...As a young teenager, John became interested in cooking and he learned the basics from the American chef at the Weather Bureau compound, furthering his knowledge by reading cookbooks.By the age of 18 he was working for the U.S. Government as chef at the installation and held that position for 21 years.
While in charge of the kitchen of the Galleon Beach, and later, Treasure Island and Radisson (now the Marriott Beach) resorts, Mr. Jefferson
trained many Caymanians for jobs in the kitchen and dining room and encouraged others to enter the tourism and hospitality industry.
Years ago when Cayman's Duke of Edinburgh Awards Scheme was struggling, Mr. Jefferson
volunteered to take over the program as Chairman.He
taught cooking lessons, a requirement for candidates, and organized barbecues and other fund-raising events that allowed Cayman's DOE Awards Scheme to survive and eventually thrive.
Mr. Jefferson credits Galleon Beach General Manager, the late Dave Mitchell with giving him the idea of a beach barbeque at the resort, which became a popular Sunday afternoon attraction for many years.That success inspired him to start Chef John's BBQ & Catering in 1969, the fist of its kind in Cayman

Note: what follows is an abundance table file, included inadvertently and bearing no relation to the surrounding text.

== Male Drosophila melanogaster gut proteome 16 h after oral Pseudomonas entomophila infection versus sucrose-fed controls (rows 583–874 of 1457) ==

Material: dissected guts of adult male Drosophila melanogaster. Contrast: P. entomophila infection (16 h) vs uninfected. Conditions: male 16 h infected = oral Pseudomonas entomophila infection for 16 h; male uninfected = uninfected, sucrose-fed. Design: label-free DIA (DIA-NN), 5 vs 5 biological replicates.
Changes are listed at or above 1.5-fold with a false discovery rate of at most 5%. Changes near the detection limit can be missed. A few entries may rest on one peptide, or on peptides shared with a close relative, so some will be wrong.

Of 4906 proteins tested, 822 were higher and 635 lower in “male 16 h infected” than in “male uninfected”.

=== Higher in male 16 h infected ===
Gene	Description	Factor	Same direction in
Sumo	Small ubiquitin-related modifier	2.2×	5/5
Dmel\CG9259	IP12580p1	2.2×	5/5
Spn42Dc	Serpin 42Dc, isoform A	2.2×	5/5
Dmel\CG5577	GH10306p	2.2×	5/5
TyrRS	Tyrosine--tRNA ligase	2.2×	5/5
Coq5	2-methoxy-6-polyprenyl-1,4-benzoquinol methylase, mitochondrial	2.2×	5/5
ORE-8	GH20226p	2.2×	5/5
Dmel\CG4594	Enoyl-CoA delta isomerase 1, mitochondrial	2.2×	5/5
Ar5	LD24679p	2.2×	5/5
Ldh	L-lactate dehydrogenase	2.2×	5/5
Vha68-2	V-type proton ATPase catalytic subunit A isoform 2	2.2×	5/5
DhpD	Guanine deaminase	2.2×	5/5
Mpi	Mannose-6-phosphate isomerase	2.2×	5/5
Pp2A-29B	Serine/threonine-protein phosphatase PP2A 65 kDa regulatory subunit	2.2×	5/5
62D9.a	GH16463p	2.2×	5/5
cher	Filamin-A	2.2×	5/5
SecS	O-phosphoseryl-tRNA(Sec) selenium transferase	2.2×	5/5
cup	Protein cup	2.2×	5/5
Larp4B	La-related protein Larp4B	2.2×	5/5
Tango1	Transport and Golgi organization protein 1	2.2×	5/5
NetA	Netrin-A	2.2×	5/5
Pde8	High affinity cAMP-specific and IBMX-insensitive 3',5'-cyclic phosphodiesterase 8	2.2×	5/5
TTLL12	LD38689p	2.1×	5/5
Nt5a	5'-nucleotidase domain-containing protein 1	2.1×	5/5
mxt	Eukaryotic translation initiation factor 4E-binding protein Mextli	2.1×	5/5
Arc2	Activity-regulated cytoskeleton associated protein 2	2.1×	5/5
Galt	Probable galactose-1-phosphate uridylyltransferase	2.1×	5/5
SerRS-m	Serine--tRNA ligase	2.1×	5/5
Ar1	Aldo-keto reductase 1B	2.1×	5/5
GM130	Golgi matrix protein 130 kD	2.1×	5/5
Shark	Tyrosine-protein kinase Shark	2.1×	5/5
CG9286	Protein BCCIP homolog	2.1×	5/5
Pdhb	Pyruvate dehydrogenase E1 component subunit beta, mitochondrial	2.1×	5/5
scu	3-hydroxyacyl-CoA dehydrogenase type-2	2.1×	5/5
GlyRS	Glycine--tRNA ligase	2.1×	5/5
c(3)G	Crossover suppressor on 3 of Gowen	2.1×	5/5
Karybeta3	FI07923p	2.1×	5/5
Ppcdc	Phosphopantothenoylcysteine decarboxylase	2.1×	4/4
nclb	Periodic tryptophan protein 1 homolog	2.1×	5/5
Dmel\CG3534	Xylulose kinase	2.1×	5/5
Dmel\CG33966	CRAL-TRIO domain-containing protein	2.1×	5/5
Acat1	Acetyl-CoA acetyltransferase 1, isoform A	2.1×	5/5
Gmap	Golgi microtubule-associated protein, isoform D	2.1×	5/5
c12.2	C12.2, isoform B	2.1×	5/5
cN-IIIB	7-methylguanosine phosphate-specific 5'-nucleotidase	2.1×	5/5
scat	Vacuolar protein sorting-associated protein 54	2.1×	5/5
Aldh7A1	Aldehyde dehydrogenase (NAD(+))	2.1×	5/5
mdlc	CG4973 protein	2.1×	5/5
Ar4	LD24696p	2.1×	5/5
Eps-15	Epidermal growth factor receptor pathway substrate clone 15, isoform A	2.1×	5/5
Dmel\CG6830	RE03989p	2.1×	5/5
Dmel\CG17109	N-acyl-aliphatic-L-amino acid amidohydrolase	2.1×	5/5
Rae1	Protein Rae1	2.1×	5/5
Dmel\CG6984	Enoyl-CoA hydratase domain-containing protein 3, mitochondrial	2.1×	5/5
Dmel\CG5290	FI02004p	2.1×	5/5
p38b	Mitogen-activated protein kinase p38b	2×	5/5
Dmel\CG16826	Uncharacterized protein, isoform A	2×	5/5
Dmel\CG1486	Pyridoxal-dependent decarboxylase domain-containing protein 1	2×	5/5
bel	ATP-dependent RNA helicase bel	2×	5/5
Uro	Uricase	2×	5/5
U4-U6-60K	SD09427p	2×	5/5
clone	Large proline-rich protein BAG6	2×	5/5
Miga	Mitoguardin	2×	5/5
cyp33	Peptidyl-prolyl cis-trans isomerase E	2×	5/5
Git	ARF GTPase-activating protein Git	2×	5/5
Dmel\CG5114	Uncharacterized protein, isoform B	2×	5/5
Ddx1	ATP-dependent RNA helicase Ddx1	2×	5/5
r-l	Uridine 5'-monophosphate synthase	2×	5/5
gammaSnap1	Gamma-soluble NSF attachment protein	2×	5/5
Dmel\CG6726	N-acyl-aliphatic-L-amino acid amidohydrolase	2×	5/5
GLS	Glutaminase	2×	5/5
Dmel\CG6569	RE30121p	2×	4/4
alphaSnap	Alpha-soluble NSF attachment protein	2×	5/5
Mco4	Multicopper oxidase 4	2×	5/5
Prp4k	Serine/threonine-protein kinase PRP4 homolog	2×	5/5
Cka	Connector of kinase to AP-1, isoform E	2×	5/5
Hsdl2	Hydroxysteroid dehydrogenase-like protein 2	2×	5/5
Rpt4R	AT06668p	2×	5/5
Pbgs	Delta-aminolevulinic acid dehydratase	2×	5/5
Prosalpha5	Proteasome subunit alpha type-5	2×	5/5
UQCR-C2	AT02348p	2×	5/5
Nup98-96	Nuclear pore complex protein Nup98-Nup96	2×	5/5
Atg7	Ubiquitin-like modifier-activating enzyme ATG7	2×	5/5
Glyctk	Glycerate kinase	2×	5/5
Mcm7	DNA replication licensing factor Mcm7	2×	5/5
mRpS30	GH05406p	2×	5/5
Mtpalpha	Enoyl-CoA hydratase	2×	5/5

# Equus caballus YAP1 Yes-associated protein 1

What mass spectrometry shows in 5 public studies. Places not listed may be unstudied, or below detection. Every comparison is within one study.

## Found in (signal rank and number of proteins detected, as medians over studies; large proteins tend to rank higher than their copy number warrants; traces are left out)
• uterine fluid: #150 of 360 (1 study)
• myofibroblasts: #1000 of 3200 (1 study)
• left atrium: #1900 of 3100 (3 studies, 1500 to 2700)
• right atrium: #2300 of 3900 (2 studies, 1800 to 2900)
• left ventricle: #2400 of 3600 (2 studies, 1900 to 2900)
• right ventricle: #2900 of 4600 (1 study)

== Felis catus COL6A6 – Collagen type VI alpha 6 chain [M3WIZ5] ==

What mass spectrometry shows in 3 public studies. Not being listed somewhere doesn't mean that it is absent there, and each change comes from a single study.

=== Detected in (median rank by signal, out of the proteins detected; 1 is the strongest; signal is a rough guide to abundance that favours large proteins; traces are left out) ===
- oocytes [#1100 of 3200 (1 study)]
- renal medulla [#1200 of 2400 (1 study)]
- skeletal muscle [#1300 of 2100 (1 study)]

and still a family owned business today.Since then, he
has catered hundreds of private corporate events, hotel and condo parties and even large weddings.
It was what made us unique as a tourist destination," Mr. Jefferson
said."We must reach out and make a better effort to recruit our own people and involve them in the tourism industry.When I hear Caymanians say they're not interested in working in the tourism industry, it makes me very sad," Chef John said.Recently Chef John told me that he is "thinking about retiring" ,from his grill, that is, but only if his family will take over the catering and barbecue business and continue the tradition.He